Walking around Santillana del Mar is a pleasure and even more, if possible outside the crowds that often occur during the summer months. A good time to come to this town, which the philosopher Sartre said to be “the most beautiful in the world” is in autumn and winter. In those short days when it feels is the true measure of the village, where the streets are occupied only by the inhabitants of the old houses of the village and by visitors who find this time the ideal time to contemplate the stones, coats of arms , mansions and palaces that have survived since the Middle Ages to today.
Although now a small village, Santillana del Mar was one of the most important centers of Cantabria to the point that was the capital of the Merindad of Asturias de Santillana.
It’s hard to get lost in Santillana del Mar, since it retains the structure of a town between the medieval and the Renaissance, which arose around the Collegiate Church of Santa Juliana and grew up drawing two parallel main streets and only joined together at this magnificent Romanesque building . But before the monks of Santa Juliana, these lands were inhabited by Palaeolithic man, they left their artistic mark on the walls and ceiling of the cave of Altamira.
However, the town of Santillana dates from the seventh and ninth when he founded the first monastery, where the relics of St. Juliana, hence were derived the name of Santillana. About the eleventh century monastery became collegiate. This building, although Romanic full, has had some extensions, so it seen in Renaissance and Baroque elements. The most remarkable thing about him is his cell, where you can see magnificent iconography of the capitals, which are shown as a summary of the main Romanesque ornamentation.
Between the late Middle Ages and the Renaissance, was built some of the most significant secular buildings of the town. Among them towers the Don Borja and Murphy, both of the fifteenth century. Also in this century is built Leonor de la Vega, mother of the Marquis of Santillana, combining Gothic and Renaissance elements. Very near this house is the palace of the Velarde, a Renaissance building located behind the collegiate church in the Plaza de Las Arenas.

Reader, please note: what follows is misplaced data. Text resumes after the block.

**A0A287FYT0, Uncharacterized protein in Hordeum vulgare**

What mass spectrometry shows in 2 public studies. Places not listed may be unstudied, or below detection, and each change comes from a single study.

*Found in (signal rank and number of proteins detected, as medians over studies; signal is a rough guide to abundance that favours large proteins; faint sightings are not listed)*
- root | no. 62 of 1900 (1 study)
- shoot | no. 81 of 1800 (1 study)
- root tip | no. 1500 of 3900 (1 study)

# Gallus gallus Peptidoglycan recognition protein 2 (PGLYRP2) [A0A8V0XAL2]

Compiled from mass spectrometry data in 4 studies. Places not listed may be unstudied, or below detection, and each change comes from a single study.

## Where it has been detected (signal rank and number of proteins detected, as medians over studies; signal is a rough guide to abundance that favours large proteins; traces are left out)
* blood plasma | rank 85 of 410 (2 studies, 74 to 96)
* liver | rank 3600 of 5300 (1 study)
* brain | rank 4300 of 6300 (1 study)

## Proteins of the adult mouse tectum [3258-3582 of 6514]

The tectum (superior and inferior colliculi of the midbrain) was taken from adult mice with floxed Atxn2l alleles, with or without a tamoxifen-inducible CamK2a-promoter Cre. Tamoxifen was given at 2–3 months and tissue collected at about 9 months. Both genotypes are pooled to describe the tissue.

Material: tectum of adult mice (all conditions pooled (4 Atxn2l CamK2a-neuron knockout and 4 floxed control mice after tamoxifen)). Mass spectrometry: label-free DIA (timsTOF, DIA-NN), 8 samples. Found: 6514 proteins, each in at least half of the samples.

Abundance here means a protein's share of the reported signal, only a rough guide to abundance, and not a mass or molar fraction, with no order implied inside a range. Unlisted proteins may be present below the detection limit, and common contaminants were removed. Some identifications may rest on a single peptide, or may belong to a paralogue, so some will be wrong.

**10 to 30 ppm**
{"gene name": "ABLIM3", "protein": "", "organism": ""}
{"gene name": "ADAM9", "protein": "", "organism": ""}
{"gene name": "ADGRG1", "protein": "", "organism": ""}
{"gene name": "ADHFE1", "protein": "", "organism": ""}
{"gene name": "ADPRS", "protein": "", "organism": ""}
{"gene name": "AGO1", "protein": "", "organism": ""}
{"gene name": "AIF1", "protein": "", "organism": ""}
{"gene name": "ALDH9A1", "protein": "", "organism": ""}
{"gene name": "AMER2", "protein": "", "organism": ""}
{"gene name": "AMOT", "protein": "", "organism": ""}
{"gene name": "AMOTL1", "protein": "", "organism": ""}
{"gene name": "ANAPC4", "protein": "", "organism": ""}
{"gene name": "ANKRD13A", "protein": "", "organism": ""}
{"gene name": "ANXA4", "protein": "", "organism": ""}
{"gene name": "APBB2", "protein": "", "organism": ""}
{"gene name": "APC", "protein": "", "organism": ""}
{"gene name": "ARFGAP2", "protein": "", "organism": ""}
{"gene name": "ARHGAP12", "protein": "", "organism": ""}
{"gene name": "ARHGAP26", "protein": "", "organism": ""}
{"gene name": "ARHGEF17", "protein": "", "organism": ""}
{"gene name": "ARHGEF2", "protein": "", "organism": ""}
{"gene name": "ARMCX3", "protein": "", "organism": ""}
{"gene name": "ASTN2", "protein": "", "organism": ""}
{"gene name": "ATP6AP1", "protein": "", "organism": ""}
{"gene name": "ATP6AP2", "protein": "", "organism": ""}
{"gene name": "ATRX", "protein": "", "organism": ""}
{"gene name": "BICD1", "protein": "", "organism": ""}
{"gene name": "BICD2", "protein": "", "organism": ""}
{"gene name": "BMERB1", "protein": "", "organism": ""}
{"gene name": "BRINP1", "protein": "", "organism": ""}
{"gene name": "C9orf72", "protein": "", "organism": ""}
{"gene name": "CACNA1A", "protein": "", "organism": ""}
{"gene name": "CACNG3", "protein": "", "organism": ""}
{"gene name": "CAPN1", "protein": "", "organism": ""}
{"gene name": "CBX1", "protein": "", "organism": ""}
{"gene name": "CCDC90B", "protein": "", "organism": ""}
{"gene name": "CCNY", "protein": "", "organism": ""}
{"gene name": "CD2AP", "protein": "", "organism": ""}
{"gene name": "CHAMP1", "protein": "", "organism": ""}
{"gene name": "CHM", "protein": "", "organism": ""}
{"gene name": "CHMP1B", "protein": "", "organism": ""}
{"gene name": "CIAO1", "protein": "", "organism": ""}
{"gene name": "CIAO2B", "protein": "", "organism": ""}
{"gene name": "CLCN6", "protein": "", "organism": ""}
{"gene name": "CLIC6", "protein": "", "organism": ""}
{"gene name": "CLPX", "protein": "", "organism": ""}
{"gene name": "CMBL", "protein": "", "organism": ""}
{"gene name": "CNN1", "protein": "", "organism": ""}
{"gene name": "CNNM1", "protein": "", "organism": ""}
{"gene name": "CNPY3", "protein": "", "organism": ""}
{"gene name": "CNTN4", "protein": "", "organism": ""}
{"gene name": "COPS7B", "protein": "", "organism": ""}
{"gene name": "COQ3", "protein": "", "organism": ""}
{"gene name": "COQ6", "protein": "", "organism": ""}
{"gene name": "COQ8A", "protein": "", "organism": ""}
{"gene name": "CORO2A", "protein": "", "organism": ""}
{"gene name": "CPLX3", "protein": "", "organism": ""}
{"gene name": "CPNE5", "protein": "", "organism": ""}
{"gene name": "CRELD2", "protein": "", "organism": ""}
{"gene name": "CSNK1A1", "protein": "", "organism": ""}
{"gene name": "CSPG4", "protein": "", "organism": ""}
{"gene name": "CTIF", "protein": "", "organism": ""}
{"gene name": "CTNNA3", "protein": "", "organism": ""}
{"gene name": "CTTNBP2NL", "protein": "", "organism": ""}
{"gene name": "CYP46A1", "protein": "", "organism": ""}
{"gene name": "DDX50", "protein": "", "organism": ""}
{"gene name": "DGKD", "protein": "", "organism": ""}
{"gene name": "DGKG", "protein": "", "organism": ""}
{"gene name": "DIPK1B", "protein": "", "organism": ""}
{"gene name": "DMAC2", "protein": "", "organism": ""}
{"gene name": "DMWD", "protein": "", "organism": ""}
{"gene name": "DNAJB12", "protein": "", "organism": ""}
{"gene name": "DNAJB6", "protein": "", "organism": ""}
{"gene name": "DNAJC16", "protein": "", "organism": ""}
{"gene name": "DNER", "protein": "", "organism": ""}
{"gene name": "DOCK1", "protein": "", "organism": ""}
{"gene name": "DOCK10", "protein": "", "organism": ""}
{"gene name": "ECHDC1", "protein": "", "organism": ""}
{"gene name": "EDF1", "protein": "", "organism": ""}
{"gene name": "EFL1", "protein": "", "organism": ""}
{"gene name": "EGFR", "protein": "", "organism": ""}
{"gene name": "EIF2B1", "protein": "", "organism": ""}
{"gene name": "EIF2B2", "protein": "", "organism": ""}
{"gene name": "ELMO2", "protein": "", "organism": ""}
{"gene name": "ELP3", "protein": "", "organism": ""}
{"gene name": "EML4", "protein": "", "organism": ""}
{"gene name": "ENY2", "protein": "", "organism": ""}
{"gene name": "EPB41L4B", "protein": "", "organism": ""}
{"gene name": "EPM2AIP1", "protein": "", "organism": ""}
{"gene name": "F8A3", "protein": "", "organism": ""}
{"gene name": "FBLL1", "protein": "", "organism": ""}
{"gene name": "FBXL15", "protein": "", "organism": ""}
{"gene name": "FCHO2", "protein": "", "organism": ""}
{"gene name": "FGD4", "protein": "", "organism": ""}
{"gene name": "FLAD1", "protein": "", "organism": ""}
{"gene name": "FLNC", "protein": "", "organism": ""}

In later times, as in the seventeenth and eighteenth centuries are other famous buildings of the town, as the House-palace Peredo Barrera, currently Caja Cantabria Palace or the Palace of the Valdivieso.
But, Santillana, especially, is a town for walking, to expound the view in the noble houses that have stood the test of ages with a great dignity.
Those visitors who have more time, they can stop some of the museums and exhibition halls which abound in the town. Among them, the Diocesan Museum Regina Coeli, whose headquarters is the former Dominican convent, a building 1592, which contains more than 800 religious works from different parishes in the region.
Other places you must stop is the Casa del Águila y la Parra, the sixteenth century and which houses various exhibitions of different nature or the house museum of the sculptor born in Santillana del Mar, Jesus Otero.
Near the center of town is also one of the major milestones of art of all time, World Heritage Site since the 70s: the cave of Altamira. Currently, visits to the original cave is restricted, but you can see all the grandeur of artists in the Paleolithic Neocave, integrated into the National Museum of Altamira.
Those traveling with children can also make a stop at the Zoo de Santillana, a place where different observing wild animals and domestic animals of the Quaternary.